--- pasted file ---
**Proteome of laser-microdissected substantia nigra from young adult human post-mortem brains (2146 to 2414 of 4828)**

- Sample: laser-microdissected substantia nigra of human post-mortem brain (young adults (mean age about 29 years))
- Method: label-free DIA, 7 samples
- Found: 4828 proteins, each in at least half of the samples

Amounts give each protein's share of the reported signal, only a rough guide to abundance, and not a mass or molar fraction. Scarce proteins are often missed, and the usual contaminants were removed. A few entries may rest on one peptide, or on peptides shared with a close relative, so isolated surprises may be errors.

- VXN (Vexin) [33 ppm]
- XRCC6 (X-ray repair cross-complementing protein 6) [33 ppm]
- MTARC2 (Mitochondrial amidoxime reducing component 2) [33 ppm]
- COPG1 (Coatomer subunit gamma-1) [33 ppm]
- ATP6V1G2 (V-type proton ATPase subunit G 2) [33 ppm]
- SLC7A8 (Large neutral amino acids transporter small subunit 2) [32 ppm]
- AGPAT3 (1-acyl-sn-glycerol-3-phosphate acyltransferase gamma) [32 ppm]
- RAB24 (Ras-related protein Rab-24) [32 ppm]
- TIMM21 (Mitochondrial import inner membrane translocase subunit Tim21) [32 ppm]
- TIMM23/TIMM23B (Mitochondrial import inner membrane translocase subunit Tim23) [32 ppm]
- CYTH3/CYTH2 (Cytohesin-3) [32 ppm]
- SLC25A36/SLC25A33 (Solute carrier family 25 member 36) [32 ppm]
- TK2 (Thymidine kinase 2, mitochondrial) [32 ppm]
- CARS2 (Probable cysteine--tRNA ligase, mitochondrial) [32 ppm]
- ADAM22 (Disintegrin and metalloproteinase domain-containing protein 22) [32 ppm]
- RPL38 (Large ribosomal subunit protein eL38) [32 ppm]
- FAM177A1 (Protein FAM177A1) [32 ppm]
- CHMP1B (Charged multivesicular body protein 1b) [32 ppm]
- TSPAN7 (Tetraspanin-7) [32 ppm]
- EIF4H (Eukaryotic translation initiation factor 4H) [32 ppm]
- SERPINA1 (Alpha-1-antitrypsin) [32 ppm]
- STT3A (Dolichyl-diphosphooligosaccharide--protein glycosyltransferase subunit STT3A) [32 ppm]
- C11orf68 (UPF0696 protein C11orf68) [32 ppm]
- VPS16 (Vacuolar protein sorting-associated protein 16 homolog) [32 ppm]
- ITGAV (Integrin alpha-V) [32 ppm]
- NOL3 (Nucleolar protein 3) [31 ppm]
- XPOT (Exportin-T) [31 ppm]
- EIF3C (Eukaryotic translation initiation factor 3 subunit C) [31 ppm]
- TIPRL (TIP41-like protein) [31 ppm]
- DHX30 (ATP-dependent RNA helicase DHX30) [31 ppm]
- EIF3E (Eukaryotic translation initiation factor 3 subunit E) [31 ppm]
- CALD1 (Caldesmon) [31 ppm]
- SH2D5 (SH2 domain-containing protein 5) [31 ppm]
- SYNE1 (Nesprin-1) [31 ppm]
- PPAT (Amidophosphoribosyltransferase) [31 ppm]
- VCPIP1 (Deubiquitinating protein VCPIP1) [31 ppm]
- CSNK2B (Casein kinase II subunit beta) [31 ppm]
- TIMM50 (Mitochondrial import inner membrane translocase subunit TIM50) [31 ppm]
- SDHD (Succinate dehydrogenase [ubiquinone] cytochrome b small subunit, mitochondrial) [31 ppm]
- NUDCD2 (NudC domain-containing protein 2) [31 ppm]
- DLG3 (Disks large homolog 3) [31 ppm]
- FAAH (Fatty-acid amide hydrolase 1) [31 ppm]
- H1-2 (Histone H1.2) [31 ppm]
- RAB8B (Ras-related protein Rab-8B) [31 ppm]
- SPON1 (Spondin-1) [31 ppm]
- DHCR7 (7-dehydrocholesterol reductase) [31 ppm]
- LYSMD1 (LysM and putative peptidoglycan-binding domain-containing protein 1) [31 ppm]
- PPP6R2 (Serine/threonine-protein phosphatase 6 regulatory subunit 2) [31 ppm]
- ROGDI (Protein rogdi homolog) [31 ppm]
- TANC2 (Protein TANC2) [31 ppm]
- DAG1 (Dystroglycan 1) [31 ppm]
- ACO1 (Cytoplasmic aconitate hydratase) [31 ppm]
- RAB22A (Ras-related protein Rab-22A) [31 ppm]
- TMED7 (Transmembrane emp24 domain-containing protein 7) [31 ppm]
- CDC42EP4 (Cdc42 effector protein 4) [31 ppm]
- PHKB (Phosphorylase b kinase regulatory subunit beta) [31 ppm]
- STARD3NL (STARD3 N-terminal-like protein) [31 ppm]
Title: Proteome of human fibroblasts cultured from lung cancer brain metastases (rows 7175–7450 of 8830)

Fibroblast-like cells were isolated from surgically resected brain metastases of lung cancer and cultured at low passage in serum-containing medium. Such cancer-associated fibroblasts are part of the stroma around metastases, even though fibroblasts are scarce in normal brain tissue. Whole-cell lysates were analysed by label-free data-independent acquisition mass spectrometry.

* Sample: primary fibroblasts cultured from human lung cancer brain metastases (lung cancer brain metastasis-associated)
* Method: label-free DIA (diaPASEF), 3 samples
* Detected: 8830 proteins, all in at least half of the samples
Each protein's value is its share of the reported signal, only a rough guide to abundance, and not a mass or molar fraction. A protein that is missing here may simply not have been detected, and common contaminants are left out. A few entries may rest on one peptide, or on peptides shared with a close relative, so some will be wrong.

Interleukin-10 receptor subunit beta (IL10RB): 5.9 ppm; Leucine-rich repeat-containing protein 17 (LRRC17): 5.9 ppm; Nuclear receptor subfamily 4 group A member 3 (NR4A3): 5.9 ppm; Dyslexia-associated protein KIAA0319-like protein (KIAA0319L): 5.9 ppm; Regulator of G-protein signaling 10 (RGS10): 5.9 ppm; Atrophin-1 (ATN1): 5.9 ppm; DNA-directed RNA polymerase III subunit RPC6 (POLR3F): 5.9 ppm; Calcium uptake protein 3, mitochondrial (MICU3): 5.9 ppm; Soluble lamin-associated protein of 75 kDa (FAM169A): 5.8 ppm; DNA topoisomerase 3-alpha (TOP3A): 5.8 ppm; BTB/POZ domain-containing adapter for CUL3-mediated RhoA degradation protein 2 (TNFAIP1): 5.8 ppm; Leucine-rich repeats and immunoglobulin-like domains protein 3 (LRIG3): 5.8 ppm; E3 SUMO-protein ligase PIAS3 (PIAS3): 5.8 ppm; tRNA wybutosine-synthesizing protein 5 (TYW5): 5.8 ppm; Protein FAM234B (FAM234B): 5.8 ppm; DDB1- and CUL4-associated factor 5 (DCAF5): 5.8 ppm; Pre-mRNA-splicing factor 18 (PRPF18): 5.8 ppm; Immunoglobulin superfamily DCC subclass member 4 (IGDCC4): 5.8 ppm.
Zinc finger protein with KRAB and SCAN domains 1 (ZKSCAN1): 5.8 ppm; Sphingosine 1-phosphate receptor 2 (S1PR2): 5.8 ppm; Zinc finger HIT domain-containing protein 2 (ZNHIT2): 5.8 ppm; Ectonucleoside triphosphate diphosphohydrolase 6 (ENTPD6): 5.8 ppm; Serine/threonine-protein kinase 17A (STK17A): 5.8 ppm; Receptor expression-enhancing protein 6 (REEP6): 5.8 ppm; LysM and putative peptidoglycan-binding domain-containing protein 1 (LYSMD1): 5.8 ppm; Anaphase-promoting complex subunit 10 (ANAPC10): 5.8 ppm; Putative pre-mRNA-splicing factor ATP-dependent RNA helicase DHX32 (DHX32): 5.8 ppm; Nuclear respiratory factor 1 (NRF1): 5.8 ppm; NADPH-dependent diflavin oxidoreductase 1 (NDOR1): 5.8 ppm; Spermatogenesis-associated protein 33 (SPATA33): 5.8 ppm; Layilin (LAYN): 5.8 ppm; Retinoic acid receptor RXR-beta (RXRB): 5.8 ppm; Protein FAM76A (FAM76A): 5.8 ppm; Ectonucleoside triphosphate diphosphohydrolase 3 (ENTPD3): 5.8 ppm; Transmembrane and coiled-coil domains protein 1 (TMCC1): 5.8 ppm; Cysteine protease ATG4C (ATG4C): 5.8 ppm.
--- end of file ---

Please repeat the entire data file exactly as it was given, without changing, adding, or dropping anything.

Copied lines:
**Proteome of laser-microdissected substantia nigra from young adult human post-mortem brains (2146 to 2414 of 4828)**

- Sample: laser-microdissected substantia nigra of human post-mortem brain (young adults (mean age about 29 years))
- Method: label-free DIA, 7 samples
- Found: 4828 proteins, each in at least half of the samples

Amounts give each protein's share of the reported signal, only a rough guide to abundance, and not a mass or molar fraction. Scarce proteins are often missed, and the usual contaminants were removed. A few entries may rest on one peptide, or on peptides shared with a close relative, so isolated surprises may be errors.

- VXN (Vexin) [33 ppm]
- XRCC6 (X-ray repair cross-complementing protein 6) [33 ppm]
- MTARC2 (Mitochondrial amidoxime reducing component 2) [33 ppm]
- COPG1 (Coatomer subunit gamma-1) [33 ppm]
- ATP6V1G2 (V-type proton ATPase subunit G 2) [33 ppm]
- SLC7A8 (Large neutral amino acids transporter small subunit 2) [32 ppm]
- AGPAT3 (1-acyl-sn-glycerol-3-phosphate acyltransferase gamma) [32 ppm]
- RAB24 (Ras-related protein Rab-24) [32 ppm]
- TIMM21 (Mitochondrial import inner membrane translocase subunit Tim21) [32 ppm]
- TIMM23/TIMM23B (Mitochondrial import inner membrane translocase subunit Tim23) [32 ppm]
- CYTH3/CYTH2 (Cytohesin-3) [32 ppm]
- SLC25A36/SLC25A33 (Solute carrier family 25 member 36) [32 ppm]
- TK2 (Thymidine kinase 2, mitochondrial) [32 ppm]
- CARS2 (Probable cysteine--tRNA ligase, mitochondrial) [32 ppm]
- ADAM22 (Disintegrin and metalloproteinase domain-containing protein 22) [32 ppm]
- RPL38 (Large ribosomal subunit protein eL38) [32 ppm]
- FAM177A1 (Protein FAM177A1) [32 ppm]
- CHMP1B (Charged multivesicular body protein 1b) [32 ppm]
- TSPAN7 (Tetraspanin-7) [32 ppm]
- EIF4H (Eukaryotic translation initiation factor 4H) [32 ppm]
- SERPINA1 (Alpha-1-antitrypsin) [32 ppm]
- STT3A (Dolichyl-diphosphooligosaccharide--protein glycosyltransferase subunit STT3A) [32 ppm]
- C11orf68 (UPF0696 protein C11orf68) [32 ppm]
- VPS16 (Vacuolar protein sorting-associated protein 16 homolog) [32 ppm]
- ITGAV (Integrin alpha-V) [32 ppm]
- NOL3 (Nucleolar protein 3) [31 ppm]
- XPOT (Exportin-T) [31 ppm]
- EIF3C (Eukaryotic translation initiation factor 3 subunit C) [31 ppm]
- TIPRL (TIP41-like protein) [31 ppm]
- DHX30 (ATP-dependent RNA helicase DHX30) [31 ppm]
- EIF3E (Eukaryotic translation initiation factor 3 subunit E) [31 ppm]
- CALD1 (Caldesmon) [31 ppm]
- SH2D5 (SH2 domain-containing protein 5) [31 ppm]
- SYNE1 (Nesprin-1) [31 ppm]
- PPAT (Amidophosphoribosyltransferase) [31 ppm]
- VCPIP1 (Deubiquitinating protein VCPIP1) [31 ppm]
- CSNK2B (Casein kinase II subunit beta) [31 ppm]
- TIMM50 (Mitochondrial import inner membrane translocase subunit TIM50) [31 ppm]
- SDHD (Succinate dehydrogenase [ubiquinone] cytochrome b small subunit, mitochondrial) [31 ppm]
- NUDCD2 (NudC domain-containing protein 2) [31 ppm]
- DLG3 (Disks large homolog 3) [31 ppm]
- FAAH (Fatty-acid amide hydrolase 1) [31 ppm]
- H1-2 (Histone H1.2) [31 ppm]
- RAB8B (Ras-related protein Rab-8B) [31 ppm]
- SPON1 (Spondin-1) [31 ppm]
- DHCR7 (7-dehydrocholesterol reductase) [31 ppm]
- LYSMD1 (LysM and putative peptidoglycan-binding domain-containing protein 1) [31 ppm]
- PPP6R2 (Serine/threonine-protein phosphatase 6 regulatory subunit 2) [31 ppm]
- ROGDI (Protein rogdi homolog) [31 ppm]
- TANC2 (Protein TANC2) [31 ppm]
- DAG1 (Dystroglycan 1) [31 ppm]
- ACO1 (Cytoplasmic aconitate hydratase) [31 ppm]
- RAB22A (Ras-related protein Rab-22A) [31 ppm]
- TMED7 (Transmembrane emp24 domain-containing protein 7) [31 ppm]
- CDC42EP4 (Cdc42 effector protein 4) [31 ppm]
- PHKB (Phosphorylase b kinase regulatory subunit beta) [31 ppm]
- STARD3NL (STARD3 N-terminal-like protein) [31 ppm]
Title: Proteome of human fibroblasts cultured from lung cancer brain metastases (rows 7175–7450 of 8830)

Fibroblast-like cells were isolated from surgically resected brain metastases of lung cancer and cultured at low passage in serum-containing medium. Such cancer-associated fibroblasts are part of the stroma around metastases, even though fibroblasts are scarce in normal brain tissue. Whole-cell lysates were analysed by label-free data-independent acquisition mass spectrometry.

* Sample: primary fibroblasts cultured from human lung cancer brain metastases (lung cancer brain metastasis-associated)
* Method: label-free DIA (diaPASEF), 3 samples
* Detected: 8830 proteins, all in at least half of the samples
Each protein's value is its share of the reported signal, only a rough guide to abundance, and not a mass or molar fraction. A protein that is missing here may simply not have been detected, and common contaminants are left out. A few entries may rest on one peptide, or on peptides shared with a close relative, so some will be wrong.

Interleukin-10 receptor subunit beta (IL10RB): 5.9 ppm; Leucine-rich repeat-containing protein 17 (LRRC17): 5.9 ppm; Nuclear receptor subfamily 4 group A member 3 (NR4A3): 5.9 ppm; Dyslexia-associated protein KIAA0319-like protein (KIAA0319L): 5.9 ppm; Regulator of G-protein signaling 10 (RGS10): 5.9 ppm; Atrophin-1 (ATN1): 5.9 ppm; DNA-directed RNA polymerase III subunit RPC6 (POLR3F): 5.9 ppm; Calcium uptake protein 3, mitochondrial (MICU3): 5.9 ppm; Soluble lamin-associated protein of 75 kDa (FAM169A): 5.8 ppm; DNA topoisomerase 3-alpha (TOP3A): 5.8 ppm; BTB/POZ domain-containing adapter for CUL3-mediated RhoA degradation protein 2 (TNFAIP1): 5.8 ppm; Leucine-rich repeats and immunoglobulin-like domains protein 3 (LRIG3): 5.8 ppm; E3 SUMO-protein ligase PIAS3 (PIAS3): 5.8 ppm; tRNA wybutosine-synthesizing protein 5 (TYW5): 5.8 ppm; Protein FAM234B (FAM234B): 5.8 ppm; DDB1- and CUL4-associated factor 5 (DCAF5): 5.8 ppm; Pre-mRNA-splicing factor 18 (PRPF18): 5.8 ppm; Immunoglobulin superfamily DCC subclass member 4 (IGDCC4): 5.8 ppm.
Zinc finger protein with KRAB and SCAN domains 1 (ZKSCAN1): 5.8 ppm; Sphingosine 1-phosphate receptor 2 (S1PR2): 5.8 ppm; Zinc finger HIT domain-containing protein 2 (ZNHIT2): 5.8 ppm; Ectonucleoside triphosphate diphosphohydrolase 6 (ENTPD6): 5.8 ppm; Serine/threonine-protein kinase 17A (STK17A): 5.8 ppm; Receptor expression-enhancing protein 6 (REEP6): 5.8 ppm; LysM and putative peptidoglycan-binding domain-containing protein 1 (LYSMD1): 5.8 ppm; Anaphase-promoting complex subunit 10 (ANAPC10): 5.8 ppm; Putative pre-mRNA-splicing factor ATP-dependent RNA helicase DHX32 (DHX32): 5.8 ppm; Nuclear respiratory factor 1 (NRF1): 5.8 ppm; NADPH-dependent diflavin oxidoreductase 1 (NDOR1): 5.8 ppm; Spermatogenesis-associated protein 33 (SPATA33): 5.8 ppm; Layilin (LAYN): 5.8 ppm; Retinoic acid receptor RXR-beta (RXRB): 5.8 ppm; Protein FAM76A (FAM76A): 5.8 ppm; Ectonucleoside triphosphate diphosphohydrolase 3 (ENTPD3): 5.8 ppm; Transmembrane and coiled-coil domains protein 1 (TMCC1): 5.8 ppm; Cysteine protease ATG4C (ATG4C): 5.8 ppm.